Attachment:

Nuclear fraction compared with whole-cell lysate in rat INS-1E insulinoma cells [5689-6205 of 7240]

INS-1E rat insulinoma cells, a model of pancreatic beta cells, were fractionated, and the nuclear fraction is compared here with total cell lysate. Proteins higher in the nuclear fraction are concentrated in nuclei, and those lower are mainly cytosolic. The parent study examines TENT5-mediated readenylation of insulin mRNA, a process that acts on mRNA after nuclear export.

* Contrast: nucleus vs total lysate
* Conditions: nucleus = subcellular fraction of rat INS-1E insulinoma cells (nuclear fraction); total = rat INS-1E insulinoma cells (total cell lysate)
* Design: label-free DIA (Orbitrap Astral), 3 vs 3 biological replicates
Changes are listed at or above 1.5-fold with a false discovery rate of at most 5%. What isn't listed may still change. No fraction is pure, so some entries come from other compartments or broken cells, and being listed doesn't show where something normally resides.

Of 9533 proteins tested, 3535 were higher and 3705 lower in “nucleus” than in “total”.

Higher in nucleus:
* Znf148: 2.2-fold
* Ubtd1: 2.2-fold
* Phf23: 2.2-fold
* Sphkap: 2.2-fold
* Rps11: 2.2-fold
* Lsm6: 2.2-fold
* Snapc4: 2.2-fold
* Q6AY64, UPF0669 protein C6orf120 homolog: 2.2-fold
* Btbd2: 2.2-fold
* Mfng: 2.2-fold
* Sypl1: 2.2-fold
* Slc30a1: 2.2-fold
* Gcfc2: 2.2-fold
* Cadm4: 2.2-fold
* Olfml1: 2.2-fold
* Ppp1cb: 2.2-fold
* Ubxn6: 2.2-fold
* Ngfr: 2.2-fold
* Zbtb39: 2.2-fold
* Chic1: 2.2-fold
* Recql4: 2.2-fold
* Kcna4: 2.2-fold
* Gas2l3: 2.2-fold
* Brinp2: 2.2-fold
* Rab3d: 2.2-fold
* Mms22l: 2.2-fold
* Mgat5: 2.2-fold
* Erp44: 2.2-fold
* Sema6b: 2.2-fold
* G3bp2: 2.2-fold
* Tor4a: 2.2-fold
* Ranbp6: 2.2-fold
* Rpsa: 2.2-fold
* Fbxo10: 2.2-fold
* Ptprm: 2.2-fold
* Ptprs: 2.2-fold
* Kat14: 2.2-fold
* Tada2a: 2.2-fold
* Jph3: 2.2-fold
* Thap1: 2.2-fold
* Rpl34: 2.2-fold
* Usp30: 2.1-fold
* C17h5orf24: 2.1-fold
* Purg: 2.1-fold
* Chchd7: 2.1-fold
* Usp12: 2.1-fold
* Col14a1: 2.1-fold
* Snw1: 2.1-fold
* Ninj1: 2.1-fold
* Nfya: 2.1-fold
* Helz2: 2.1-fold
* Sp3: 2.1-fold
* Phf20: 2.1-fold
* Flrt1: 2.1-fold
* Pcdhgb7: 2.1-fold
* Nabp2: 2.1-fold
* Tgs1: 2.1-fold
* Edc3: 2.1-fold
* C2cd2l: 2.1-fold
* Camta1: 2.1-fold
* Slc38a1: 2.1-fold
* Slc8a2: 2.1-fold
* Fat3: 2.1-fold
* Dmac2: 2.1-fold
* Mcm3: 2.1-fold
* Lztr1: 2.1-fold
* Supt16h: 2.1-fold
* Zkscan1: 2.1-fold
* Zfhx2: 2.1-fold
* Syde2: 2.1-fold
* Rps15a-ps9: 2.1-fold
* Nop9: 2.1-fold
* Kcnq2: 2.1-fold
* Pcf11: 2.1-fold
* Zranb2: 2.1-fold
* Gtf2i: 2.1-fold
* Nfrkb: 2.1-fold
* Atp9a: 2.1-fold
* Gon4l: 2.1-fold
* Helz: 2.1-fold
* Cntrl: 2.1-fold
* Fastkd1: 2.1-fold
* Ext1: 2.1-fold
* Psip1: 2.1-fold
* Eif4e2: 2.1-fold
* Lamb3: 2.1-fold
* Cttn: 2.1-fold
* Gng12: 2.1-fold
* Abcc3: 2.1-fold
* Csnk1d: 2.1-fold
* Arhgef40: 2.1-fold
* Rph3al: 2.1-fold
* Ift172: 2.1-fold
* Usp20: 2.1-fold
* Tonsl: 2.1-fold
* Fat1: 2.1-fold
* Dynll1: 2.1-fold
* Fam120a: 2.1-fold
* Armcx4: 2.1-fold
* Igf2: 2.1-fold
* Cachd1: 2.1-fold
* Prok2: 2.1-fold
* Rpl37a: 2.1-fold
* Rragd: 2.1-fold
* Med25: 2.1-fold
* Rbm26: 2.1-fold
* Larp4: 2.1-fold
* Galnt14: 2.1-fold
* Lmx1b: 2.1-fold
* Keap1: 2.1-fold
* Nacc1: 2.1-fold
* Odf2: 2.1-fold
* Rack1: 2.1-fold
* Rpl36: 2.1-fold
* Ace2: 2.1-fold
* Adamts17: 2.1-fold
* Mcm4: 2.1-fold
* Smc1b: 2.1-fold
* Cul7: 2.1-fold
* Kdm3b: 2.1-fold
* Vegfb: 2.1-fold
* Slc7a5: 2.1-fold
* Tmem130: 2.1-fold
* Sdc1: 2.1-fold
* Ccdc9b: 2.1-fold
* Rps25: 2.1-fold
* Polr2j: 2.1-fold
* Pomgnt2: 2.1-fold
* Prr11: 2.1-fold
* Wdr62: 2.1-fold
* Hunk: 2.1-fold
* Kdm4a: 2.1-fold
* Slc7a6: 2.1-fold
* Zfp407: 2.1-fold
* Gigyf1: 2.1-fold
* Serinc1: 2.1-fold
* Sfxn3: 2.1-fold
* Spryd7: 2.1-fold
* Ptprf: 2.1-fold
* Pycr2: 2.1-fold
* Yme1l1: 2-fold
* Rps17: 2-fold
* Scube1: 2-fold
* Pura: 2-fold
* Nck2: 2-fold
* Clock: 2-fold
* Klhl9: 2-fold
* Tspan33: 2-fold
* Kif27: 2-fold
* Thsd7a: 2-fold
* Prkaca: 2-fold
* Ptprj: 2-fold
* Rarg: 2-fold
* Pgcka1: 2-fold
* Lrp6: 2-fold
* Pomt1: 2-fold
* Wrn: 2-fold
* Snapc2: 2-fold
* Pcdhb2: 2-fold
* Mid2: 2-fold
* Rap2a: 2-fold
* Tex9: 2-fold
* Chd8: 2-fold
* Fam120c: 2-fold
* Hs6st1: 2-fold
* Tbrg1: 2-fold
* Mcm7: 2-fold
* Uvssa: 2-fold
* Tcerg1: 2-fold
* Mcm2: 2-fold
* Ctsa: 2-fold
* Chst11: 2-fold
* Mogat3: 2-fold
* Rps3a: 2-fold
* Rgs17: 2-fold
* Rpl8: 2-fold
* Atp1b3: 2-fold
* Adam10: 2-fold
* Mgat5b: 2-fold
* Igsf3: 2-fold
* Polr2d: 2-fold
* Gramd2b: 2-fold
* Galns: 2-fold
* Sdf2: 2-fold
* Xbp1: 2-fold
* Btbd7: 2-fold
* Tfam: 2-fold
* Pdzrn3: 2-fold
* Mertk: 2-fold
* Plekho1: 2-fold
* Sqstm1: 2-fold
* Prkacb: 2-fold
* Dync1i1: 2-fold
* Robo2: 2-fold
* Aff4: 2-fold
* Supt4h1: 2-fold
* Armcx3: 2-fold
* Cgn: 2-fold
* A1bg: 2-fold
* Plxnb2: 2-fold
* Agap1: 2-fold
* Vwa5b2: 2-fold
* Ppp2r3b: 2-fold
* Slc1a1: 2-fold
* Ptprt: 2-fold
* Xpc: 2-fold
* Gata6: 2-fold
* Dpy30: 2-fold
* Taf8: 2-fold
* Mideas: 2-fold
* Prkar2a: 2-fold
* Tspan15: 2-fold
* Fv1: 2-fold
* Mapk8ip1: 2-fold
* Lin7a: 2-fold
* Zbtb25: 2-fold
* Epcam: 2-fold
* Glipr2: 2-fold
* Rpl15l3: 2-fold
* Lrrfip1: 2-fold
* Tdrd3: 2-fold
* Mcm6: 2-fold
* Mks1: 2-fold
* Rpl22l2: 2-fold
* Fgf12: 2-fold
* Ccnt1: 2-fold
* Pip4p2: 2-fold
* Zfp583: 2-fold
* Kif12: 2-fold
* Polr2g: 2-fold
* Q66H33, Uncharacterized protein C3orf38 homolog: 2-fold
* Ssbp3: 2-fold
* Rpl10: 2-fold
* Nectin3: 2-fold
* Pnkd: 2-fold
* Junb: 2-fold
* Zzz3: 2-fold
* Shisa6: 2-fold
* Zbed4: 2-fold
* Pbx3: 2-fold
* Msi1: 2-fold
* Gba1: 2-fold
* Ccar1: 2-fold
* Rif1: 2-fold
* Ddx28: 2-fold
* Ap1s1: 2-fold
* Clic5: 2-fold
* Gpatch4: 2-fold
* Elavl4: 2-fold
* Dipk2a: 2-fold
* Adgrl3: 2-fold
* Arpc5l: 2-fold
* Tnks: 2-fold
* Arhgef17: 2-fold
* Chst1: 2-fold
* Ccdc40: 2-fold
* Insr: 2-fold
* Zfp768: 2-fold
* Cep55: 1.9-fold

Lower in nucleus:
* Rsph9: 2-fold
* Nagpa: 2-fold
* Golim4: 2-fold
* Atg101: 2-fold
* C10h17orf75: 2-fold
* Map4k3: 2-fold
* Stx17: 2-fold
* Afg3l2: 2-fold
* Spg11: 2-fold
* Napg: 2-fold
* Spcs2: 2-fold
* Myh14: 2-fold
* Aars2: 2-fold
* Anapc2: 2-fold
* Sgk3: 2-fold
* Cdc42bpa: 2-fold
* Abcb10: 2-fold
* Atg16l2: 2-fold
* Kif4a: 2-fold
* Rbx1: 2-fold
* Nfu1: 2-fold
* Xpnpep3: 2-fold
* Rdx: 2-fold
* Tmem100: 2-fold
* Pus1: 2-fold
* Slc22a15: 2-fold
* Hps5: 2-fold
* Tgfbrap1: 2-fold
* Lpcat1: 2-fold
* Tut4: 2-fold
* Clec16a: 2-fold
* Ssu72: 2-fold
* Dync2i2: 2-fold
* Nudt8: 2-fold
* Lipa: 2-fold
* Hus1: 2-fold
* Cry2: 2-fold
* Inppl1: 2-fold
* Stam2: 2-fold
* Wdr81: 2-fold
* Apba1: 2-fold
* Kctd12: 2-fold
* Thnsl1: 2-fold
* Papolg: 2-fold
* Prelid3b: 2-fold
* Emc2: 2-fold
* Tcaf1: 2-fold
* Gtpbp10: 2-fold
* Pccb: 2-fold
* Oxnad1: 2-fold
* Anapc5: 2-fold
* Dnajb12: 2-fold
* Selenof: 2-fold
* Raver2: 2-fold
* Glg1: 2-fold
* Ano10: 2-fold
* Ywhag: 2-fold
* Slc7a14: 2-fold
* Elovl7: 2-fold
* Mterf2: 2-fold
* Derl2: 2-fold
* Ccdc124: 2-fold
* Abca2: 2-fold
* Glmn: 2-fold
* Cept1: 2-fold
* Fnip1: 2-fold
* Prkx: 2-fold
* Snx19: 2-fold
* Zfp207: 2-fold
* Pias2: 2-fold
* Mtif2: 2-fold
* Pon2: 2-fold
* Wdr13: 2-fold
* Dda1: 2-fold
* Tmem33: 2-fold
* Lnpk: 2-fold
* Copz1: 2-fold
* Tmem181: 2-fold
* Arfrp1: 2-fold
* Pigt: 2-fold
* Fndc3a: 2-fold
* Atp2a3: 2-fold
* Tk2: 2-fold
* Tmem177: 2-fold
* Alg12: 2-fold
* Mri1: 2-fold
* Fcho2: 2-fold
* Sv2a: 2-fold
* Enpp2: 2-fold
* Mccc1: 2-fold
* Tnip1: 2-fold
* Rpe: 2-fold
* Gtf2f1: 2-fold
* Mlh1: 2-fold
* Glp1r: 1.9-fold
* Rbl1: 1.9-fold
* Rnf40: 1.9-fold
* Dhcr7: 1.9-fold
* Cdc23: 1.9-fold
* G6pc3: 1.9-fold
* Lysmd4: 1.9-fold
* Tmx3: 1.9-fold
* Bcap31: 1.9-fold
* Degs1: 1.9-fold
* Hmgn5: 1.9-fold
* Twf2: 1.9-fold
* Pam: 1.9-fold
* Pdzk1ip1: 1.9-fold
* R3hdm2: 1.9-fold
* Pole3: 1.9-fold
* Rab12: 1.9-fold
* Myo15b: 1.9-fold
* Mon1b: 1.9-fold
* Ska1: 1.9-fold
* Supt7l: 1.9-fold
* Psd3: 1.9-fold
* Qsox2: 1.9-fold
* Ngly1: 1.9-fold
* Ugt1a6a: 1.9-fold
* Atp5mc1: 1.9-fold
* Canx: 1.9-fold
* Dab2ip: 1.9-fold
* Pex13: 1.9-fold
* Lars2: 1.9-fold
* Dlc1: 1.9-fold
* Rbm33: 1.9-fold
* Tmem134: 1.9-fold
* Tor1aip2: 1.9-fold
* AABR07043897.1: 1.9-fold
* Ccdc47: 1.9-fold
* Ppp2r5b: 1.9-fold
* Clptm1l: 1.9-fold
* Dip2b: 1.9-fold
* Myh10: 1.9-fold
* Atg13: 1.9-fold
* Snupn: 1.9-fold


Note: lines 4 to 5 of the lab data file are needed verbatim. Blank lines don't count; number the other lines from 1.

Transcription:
* Conditions: nucleus = subcellular fraction of rat INS-1E insulinoma cells (nuclear fraction); total = rat INS-1E insulinoma cells (total cell lysate)
* Design: label-free DIA (Orbitrap Astral), 3 vs 3 biological replicates